"Suburban Mania" is being choreographed in a crowded hallway: "Hot Spot" is jumping on stage, and the cast of "The Six Wives of Henry VIII" is in an exercise room, complete with bellbars, at Luther Jackson Intermediate School.
It is the mid-week rehearsal for the Fairfax County Modern Dance Company, which will perform each of the three works in its annual spring concert this month. The simultaneaous rehearsals graphically spotlight the how-to-succed-in-business-by-REALLY-trying spirit of this thoroughly modern dance group.
Sally Morovitz organized the community dancers three years ago to serve Northern Virginia dance lovers, she said. "The basic idea was to give teens and adults who've studied modern dance a chance to perform."
The performing company was a logical outgrowth of modern dance classes she initiated nearly a decade ago, when, according to Morovitz, there was almost no modern dance training in the county.
Her interest in modern dance dates back to 1951 when she first saw a company perform at Fairfax High School.
"I was a senior there . . . and had never known there was such a thing before. After taking one look, I said to myself 'I can do that,'" she said.
Morovitz got heng one look, 'I can do that,'" she said.
Morovitz got her first modern dance training in a physical education class at college and ended up joining the campus modern dance company. Later, she studied with Doris Humphrey, Jose Limon and Martha Graham and taught dance at the University of Georgia. She also performed locally for two years with the Washington Dance Reportory Company, Erika Thimey's Dance Theatre and the George Washington Dance Production group.
A native Virginian, Morovitz has a strong commitment to Fairfax Country, her home since 1947.
"I want to keep myself and my work here . . . and see modern dance performed in this country," she said. "Local people should have a chance choreograph and perform. Dancers are always in the bottom scale of salaries anyhow. They would never think of striking or anything like that. They want to dance and if they can't get paid for it, they volunteer."
So her 10 company members, along with nine apprentices, basically have been working as "volunteers" twice aweek since November, she said, choreographing and rehearsing a variety of original modern dance works for the spring concert.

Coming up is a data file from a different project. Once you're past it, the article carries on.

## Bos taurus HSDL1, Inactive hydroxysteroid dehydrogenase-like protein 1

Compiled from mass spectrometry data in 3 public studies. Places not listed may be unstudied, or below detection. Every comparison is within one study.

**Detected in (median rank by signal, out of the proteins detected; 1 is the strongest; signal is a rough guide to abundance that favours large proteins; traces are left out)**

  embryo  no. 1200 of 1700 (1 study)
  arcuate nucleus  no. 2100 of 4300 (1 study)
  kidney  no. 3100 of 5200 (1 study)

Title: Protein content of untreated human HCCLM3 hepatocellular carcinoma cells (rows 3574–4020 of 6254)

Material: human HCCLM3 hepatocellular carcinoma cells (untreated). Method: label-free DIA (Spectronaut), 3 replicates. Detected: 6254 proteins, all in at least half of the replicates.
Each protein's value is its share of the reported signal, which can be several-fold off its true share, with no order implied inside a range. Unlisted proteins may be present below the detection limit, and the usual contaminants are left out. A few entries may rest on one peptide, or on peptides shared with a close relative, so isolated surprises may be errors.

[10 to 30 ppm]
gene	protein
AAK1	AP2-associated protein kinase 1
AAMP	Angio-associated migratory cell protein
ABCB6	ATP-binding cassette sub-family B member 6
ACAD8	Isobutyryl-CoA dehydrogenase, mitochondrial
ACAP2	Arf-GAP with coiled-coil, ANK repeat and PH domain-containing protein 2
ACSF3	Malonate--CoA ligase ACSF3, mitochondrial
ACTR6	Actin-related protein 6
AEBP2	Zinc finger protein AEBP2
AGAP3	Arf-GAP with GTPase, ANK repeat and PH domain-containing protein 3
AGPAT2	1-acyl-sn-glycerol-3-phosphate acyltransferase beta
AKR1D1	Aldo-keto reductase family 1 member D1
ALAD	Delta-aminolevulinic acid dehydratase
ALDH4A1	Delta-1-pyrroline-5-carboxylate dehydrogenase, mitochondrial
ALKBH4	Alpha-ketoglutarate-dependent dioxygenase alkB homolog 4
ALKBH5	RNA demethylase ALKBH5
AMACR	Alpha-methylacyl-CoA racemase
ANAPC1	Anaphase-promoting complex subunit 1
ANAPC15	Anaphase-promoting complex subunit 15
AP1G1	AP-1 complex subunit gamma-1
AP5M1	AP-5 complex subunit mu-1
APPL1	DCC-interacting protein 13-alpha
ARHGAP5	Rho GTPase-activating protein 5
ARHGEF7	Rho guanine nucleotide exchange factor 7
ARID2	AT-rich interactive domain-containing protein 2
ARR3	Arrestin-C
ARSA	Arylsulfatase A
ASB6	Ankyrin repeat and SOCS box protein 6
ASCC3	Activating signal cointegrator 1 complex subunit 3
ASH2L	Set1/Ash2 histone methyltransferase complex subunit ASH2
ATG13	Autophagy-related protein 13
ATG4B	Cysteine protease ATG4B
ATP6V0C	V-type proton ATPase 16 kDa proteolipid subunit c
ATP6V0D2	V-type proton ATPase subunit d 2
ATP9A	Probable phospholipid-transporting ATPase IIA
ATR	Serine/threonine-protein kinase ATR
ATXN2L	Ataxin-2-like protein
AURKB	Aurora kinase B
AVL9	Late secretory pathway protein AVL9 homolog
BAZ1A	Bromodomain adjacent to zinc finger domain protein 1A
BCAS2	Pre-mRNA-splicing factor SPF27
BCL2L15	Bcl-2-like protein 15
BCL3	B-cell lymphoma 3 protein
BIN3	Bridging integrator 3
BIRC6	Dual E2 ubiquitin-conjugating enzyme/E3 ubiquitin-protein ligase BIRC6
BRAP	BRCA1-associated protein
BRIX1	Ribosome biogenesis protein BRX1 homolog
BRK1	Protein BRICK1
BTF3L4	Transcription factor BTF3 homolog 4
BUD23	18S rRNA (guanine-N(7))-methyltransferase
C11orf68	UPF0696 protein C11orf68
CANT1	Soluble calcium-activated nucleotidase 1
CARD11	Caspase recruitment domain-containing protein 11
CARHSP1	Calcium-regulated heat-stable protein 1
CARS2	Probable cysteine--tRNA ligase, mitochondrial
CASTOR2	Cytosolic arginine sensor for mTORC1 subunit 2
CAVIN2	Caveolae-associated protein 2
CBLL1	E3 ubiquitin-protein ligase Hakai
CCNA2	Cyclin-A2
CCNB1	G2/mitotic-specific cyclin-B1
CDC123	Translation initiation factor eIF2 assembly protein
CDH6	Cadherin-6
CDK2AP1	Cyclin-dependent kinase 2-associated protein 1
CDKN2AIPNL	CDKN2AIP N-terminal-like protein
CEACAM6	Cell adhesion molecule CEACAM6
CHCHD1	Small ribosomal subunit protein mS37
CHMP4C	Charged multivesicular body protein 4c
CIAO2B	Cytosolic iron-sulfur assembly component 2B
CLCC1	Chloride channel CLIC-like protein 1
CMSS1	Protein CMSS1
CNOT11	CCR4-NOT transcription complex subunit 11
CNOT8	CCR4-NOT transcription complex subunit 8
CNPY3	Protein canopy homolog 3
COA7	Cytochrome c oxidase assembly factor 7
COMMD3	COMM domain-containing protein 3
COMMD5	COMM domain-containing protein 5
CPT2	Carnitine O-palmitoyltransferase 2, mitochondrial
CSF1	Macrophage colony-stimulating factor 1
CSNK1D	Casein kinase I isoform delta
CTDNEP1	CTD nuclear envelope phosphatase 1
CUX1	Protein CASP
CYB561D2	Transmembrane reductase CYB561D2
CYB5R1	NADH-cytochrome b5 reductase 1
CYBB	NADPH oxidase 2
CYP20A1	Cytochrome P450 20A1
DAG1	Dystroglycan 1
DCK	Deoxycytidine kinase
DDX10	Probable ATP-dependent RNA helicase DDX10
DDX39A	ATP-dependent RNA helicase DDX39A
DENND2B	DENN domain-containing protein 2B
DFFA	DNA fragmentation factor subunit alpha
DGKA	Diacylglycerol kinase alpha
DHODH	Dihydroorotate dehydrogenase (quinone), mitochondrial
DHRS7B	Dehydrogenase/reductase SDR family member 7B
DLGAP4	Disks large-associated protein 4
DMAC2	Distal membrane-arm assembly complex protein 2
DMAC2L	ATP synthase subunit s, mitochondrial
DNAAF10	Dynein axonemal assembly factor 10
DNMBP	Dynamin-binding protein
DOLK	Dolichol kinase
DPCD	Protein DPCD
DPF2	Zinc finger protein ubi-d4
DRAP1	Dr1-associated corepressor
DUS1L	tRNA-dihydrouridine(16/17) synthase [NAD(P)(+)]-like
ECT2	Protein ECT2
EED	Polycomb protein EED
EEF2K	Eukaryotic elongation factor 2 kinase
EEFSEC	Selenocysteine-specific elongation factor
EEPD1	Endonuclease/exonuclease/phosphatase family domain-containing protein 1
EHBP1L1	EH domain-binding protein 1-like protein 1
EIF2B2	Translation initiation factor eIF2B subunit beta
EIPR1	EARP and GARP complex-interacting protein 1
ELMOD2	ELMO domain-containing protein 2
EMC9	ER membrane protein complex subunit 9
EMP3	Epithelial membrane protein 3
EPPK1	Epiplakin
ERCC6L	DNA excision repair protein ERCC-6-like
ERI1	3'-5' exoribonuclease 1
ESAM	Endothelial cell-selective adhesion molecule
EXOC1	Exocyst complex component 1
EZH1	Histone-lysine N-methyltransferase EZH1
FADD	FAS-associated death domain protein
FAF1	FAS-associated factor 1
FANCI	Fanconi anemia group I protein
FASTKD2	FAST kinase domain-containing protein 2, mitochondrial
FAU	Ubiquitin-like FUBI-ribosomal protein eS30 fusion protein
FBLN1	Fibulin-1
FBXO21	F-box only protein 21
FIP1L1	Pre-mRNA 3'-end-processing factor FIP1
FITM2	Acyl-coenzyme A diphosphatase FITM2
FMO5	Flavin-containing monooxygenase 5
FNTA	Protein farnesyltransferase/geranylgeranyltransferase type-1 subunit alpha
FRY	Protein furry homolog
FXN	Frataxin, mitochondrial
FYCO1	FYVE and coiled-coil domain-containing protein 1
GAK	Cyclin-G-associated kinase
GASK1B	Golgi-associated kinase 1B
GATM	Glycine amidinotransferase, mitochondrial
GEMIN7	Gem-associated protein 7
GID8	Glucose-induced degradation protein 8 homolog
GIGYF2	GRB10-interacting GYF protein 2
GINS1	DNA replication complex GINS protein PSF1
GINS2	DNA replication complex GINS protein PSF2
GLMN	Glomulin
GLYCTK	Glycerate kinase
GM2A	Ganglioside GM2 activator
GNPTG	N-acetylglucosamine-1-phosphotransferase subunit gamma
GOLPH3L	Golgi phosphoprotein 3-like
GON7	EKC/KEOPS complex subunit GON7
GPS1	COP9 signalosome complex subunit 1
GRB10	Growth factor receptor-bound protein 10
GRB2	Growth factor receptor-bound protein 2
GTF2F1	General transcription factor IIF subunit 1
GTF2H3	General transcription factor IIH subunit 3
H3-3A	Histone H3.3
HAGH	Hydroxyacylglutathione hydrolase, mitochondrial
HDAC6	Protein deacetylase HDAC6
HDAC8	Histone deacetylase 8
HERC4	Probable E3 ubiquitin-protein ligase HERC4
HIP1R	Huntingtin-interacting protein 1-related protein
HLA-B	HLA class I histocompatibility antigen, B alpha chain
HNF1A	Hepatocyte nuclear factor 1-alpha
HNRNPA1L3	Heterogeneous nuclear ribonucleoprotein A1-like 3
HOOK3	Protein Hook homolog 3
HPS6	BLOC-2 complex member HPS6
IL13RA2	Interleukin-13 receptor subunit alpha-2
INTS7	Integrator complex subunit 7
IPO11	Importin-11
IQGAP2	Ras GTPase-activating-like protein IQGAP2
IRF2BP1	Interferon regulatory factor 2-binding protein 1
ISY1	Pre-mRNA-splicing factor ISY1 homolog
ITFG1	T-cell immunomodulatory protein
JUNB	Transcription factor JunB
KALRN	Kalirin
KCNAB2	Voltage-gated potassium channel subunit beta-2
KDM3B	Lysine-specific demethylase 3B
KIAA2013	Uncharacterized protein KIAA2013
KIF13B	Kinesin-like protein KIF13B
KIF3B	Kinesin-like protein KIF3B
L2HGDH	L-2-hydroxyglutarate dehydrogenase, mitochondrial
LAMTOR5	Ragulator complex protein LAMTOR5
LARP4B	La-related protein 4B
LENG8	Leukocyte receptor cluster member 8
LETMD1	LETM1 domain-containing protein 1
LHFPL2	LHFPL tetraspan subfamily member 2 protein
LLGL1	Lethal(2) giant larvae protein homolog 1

"We're not in a position to teach dancers, but draw from people who have training and may be studying somewhere else," she said. "I set choreography on the company using their combined styles and strengths.
"Mostly we set up this company to serve dancers who work and have families. That's what it's all about."
The dancers' commitment is to rehearse once or twice weekly and to attend at least one technique class a week (at a studio of their choice), November through March.
But the dancing does not stop there, Morovitz points out. Dancers are allowed to choreograph their own works. That policy is reflected in the nine new works on the March program, five by Morovitz, three by company members Charles Cook, Sharon Clohessy and Judith Dunlap and one by apprentice Elizabeth Lukasavich.
The dancers also pay for and make their own costumes, with occasional pieces supplied by the county's costume shop.
Current members of the dance company range in age from about 20 to 49, Morovitz said.
Sharon Clohessy, 24, of Fairfax, has been with the company since it began. She studied dance in college and now teaches tap, jazz and ballet at a local studio.
"One thing I like about the company is that it's out here (in the suburbs), not downtown in Washington . . . We're also trying different things,"
Edwin Gardner, 27, of Arlington, one of two men in the company, has performed with community groups as an actor and musical comedy dancer. He says his interest in dance came from browsing through magazines as a kid. "I just happened upon Dance Magazine and used to read it all the time," he said.
Gardner was a member of the dance company at George Washington University, where he is a senior, until a recent injury forced him to quit.
"This is sort of a comeback for me," he said of the Modern Dance Company. "It's a chance to dance and an opportunity to do choreography, which is what I want to do professionally."
Other company members are Patricia Bernal and Andrea Dembowski of Vienna, Marilyn Handcox of Annandale, Louise Hershkowitz of Fairfax, Becki Smith of Falls Church and Lynn Smith of Alexandria. Apprentice members include Sharon Comer of Vienna, Linda D'Andrea, Hannah Finn, Anne Lauver and Ann Steele of Falls Church, Carla Jaransen of Burke, Melanie Kiley of Fairfax and Fran Naturale of Alexandria.
Fairfax County Modern Dance Company will perform March 18 at 8 p.m. and March 19 at 3 p.m. at McLean High School, 1633 Davidson Rd. Admission is $2 for adults and $1 for students and senior adults. For more information, call 691-2671.